The Cynic: You’re all off target. It’s because of this silly idea girls create in their head of meeting the perfect guy who’ll sweep them of their feet to live happily ever after in Neverland. They’re yet to realize that he doesn’t exist. This coupled with this crazy idea of being a virgin until marriage. This makes for a lethal cocktail. Sexual frustration combined with impossible dreams. Too much pressure in the end. I suggest they bring their dreams back to reality and get laid. Will solve a few mental cases and relieve us of this societal marriage hysteria.The ministry of health should organize an annual “get real and get laid” day. It will really benefit the country.

The rest: Man just shut up.

Now it goes without saying that all of the friends were guys, so please excuse the chauvinism as well as the fact that we really don’t know what we are talking about. I was wondering what do you think? Do you think this phenomenon exists? And if so why?

Choices of the day:


March 7, 2008

A bit dry. You have been warned.

So the other day I wanted to change some Dinars into euros. I nearly got a heart attack.

Seriously, can anyone familiar with economics give me one good reason why the Dinar is yet to be revaluated against the dollar? Why don’t they up that damned fixed exchange rate?

We are in an unprecedented boom. The economy is flush with oil money going crazy bouncing up and down not knowing where to put itself. The economy is overheating. Prices have reached ridiculous proportions.

Now basic first year undergraduate economics would tell you that when your economy is overheating you as a government want to put up your interest rates. Make money and loans dearer and scarcer. That way some of that money flying around like a madman gets put and saved away while people stop taking out loans at ridiculously low rates.

Now because of that damned fixed exchange rate we basically have no control over interest rates. We have to take whatever is set in the U.S. But guess what? The U.S. has its own problems to deal with that are completely different than ours. The economy there is coughing and teetering on recession because of the credit (subprime) crisis. Defaults on mortgages are soaring, banks no longer want to give loans, new houses being built have dried up and people are poorer since house prices are not as valuable as before. For them (or so the Fed thinks), the best thing is to keep cutting interest rates so that credit doesn’t dry up and hence the economy is reinvigorated. They couldn’t give a damn that Bahrain would rather have higher interest rates.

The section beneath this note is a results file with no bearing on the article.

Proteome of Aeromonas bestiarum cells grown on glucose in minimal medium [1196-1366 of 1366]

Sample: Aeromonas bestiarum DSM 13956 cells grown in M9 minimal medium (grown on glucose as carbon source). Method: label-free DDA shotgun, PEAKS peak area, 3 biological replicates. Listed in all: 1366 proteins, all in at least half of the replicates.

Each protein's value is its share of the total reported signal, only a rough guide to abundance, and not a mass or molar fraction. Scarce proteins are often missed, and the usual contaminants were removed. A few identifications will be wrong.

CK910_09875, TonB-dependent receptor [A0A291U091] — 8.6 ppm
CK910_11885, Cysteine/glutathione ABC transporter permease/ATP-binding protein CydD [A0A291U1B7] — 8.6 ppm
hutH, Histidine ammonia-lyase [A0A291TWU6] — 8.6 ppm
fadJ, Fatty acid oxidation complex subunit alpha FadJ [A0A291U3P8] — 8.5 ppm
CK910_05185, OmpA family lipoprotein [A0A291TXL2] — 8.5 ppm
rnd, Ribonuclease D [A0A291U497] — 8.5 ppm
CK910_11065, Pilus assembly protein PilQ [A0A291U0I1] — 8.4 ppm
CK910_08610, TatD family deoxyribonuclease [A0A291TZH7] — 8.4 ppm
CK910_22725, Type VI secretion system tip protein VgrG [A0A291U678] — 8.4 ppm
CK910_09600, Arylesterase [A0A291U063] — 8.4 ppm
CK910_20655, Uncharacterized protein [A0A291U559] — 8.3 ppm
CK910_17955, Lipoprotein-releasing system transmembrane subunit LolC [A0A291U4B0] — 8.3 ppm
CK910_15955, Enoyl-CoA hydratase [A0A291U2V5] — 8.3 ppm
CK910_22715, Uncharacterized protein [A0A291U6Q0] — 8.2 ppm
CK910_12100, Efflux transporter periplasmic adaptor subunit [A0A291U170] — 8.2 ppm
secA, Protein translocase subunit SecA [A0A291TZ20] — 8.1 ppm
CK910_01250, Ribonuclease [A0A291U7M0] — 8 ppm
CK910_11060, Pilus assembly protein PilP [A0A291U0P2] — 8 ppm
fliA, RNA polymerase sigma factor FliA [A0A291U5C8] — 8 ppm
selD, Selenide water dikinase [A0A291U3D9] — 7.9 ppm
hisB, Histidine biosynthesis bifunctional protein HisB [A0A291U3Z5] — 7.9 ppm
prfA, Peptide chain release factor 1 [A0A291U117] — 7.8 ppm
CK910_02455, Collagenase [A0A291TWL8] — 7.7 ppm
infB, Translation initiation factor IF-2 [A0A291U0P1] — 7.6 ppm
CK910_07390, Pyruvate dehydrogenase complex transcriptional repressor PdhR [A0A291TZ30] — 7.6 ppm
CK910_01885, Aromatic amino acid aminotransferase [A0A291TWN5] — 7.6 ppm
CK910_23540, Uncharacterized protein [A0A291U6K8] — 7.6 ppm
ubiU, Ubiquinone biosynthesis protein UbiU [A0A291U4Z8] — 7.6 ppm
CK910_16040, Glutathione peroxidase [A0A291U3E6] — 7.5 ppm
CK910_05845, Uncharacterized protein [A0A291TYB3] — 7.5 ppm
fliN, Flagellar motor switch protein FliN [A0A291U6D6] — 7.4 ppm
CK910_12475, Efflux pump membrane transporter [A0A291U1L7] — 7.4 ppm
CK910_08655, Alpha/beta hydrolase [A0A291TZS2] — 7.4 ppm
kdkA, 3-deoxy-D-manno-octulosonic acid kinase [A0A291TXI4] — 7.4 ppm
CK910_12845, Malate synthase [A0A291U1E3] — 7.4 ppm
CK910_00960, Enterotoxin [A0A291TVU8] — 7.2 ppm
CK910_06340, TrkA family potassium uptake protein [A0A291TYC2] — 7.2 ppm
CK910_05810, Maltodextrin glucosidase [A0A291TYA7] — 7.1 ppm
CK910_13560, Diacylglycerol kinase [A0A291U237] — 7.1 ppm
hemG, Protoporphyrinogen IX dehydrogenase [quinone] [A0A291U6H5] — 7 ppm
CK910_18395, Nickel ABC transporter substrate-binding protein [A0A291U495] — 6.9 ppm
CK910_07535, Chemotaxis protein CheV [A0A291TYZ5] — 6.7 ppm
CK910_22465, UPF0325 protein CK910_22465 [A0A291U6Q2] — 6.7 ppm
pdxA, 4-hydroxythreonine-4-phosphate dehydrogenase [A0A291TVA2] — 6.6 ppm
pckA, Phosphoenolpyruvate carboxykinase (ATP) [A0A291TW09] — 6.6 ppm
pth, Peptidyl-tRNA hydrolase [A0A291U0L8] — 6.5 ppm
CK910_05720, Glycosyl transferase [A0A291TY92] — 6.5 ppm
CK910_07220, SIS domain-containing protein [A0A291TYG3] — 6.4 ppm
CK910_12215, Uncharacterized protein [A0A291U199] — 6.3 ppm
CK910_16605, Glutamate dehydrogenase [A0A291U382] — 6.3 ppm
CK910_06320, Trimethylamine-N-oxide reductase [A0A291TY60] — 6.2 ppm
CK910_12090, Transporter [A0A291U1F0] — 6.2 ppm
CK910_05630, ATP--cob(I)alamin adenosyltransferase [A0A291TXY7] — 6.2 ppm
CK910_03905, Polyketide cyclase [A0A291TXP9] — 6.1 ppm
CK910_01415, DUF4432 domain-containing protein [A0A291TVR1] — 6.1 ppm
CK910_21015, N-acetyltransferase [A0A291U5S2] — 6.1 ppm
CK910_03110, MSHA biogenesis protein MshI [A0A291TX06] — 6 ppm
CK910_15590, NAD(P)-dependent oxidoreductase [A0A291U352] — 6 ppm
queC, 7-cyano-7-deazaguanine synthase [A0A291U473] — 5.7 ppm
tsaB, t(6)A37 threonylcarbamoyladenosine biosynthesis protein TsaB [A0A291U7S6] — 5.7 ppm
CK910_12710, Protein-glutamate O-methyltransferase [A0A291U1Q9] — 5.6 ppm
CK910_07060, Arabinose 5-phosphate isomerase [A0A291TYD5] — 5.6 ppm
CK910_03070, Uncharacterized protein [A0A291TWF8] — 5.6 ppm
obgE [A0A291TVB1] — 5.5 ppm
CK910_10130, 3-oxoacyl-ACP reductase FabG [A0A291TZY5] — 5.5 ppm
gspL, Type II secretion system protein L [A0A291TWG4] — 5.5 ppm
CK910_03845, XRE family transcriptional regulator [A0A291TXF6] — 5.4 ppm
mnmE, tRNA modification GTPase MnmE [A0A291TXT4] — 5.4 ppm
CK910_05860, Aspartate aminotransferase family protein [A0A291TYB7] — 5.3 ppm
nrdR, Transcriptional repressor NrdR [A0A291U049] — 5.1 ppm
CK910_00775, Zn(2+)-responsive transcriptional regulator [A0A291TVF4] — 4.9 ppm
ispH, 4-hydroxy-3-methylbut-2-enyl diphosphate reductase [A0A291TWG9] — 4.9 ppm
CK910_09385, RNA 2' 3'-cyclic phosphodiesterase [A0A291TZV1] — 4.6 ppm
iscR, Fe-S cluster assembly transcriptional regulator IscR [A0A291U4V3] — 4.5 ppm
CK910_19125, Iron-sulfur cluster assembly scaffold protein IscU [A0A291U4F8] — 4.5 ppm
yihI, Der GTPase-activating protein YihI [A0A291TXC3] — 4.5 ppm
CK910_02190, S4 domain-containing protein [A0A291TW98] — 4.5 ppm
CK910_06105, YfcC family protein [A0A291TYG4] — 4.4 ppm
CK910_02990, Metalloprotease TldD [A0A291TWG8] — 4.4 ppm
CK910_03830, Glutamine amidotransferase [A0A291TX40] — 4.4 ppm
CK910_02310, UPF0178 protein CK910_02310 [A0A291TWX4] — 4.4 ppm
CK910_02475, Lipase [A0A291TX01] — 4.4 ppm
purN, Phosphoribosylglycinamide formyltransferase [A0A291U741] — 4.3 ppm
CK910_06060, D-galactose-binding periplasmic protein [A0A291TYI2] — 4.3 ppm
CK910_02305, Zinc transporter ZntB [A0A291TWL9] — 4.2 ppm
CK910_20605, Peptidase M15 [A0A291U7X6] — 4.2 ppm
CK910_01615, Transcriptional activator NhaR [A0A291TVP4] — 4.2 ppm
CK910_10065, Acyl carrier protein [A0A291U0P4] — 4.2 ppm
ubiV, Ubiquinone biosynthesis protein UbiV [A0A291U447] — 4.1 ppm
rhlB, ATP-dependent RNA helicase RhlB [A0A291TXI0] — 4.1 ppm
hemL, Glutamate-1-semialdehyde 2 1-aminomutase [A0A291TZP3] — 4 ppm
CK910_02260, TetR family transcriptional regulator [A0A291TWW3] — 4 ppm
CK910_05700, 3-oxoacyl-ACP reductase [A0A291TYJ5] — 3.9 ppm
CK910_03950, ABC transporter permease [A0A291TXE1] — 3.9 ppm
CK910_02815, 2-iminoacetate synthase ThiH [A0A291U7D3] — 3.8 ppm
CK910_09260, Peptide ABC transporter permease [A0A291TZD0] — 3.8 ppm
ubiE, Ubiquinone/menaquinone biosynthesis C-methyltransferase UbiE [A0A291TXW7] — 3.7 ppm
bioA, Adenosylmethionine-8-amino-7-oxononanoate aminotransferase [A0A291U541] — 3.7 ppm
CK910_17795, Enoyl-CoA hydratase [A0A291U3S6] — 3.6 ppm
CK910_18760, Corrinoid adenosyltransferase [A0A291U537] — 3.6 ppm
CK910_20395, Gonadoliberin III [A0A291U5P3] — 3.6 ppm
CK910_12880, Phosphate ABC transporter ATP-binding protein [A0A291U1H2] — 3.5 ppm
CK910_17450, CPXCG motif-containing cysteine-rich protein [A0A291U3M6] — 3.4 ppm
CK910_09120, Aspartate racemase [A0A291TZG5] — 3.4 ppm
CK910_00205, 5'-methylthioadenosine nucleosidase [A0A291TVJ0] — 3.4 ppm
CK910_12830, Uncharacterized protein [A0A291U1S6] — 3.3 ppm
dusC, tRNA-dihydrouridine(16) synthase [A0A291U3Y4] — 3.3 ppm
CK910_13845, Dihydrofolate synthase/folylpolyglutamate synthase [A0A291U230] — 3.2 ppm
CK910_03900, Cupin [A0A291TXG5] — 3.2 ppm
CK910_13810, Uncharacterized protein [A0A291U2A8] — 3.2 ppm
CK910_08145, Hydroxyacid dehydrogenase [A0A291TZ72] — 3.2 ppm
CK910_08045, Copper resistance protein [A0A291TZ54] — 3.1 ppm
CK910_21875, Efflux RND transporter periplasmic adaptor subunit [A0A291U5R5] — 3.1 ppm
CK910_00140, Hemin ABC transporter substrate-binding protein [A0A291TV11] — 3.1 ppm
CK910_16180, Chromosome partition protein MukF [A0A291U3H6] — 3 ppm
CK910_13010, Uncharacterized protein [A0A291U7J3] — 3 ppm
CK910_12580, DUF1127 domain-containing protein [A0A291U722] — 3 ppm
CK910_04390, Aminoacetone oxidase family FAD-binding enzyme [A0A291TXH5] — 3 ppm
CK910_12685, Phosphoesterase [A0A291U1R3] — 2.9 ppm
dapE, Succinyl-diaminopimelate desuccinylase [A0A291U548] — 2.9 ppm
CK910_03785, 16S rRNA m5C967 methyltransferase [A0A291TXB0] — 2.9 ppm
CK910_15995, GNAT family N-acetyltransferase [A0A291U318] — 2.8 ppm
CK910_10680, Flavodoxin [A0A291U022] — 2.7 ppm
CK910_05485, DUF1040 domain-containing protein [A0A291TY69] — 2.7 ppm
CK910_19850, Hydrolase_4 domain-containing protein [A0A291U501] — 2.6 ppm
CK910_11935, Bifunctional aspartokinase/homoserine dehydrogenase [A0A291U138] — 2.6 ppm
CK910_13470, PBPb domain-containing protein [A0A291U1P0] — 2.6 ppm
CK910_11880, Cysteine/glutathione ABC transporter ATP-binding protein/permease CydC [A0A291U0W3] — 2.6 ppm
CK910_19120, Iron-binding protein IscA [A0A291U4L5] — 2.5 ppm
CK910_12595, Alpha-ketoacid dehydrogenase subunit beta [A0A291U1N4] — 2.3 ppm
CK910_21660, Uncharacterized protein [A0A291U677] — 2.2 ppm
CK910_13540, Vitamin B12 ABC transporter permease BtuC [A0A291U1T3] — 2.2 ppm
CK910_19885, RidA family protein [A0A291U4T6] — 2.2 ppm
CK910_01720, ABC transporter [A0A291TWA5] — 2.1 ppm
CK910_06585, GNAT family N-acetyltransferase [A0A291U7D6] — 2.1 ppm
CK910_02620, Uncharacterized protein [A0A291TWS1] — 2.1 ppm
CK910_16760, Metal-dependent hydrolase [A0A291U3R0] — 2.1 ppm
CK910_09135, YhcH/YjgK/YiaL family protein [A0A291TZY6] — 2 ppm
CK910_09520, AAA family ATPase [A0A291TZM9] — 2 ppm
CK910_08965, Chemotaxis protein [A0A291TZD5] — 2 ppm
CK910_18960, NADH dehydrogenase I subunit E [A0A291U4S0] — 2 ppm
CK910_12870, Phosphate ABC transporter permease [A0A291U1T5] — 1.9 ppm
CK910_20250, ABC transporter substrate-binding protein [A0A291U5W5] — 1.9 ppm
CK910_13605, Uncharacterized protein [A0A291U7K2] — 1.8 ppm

At the same time the bloody dollar keeps sliding against every currency worth noting (except the yen). The bloody American trade deficit keeps widening and the dollar keeps sliding. What does this mean? Basically Americans are consuming way more than what they are producing. All those cheap chinese imports (among others) being gobbled up are way more than what America is selling to the rest of the world. So what can America do? It basically has to borrow to finance this over-consuming. How? By issueing government bonds with low interest rates that basically get bought up by China, Japan, the Far East and us gulf countries. Basically, we are financing the out of proportion consumerism of America by lending to them at ridiculously low interest rates.

And the dollar keeps sliding. Because interest rates are so low putting your money in America is not as attractive as it used to be. Why put your money in America and get 3% while you could put it in the UK and get 5.5%? This with the large trade deficit, which means America is borrowing more and more, makes the dollar unattractive and it keeps sliding.

But why should America care about the low dollar? Short of a massive run on the dollar (i.e. a crash in its value, which is probably unlikely), lower exchange rate makes American goods cheaper and increases their exports to the world. It helps offset that massive trade deficit. I remember when I was in the States I could not believe how cheap things were compared to Europe. It was ridiculous. Food was less than half price. This makes American goods attractive and more of them get sold abroad. That trade deficit would be much worse if the dollar was not so low.

And we in Bahrain get shafted in the process. No one needs to be told that Bahrain is completely dependent on imports. From our cars to our ACs to our labour (more on that in a bit), we import everything. Now given the Dinar is tied to the dollar, we cannot benefit from cheaper American imports due to the lower dollar as other countries do. We are fixed against it! No lower dollar for us! We cannot benefit from our exports increasing either due to the cheaper dollar (and by default the cheaper dinar), since we do not really have exports to speak off except oil and aluminum. Both of those are commodities controlled by world market prices. We do not make any cars or fridges to speak off so that we can export them.

At the same time, we keep suffering from more expensive imports from other countries. As the dollar falls agains the euro and the pounds, everything coming from Europe becomes more expensive. Just compare the price of an BMW M3 back when the euro was first launched and its price now.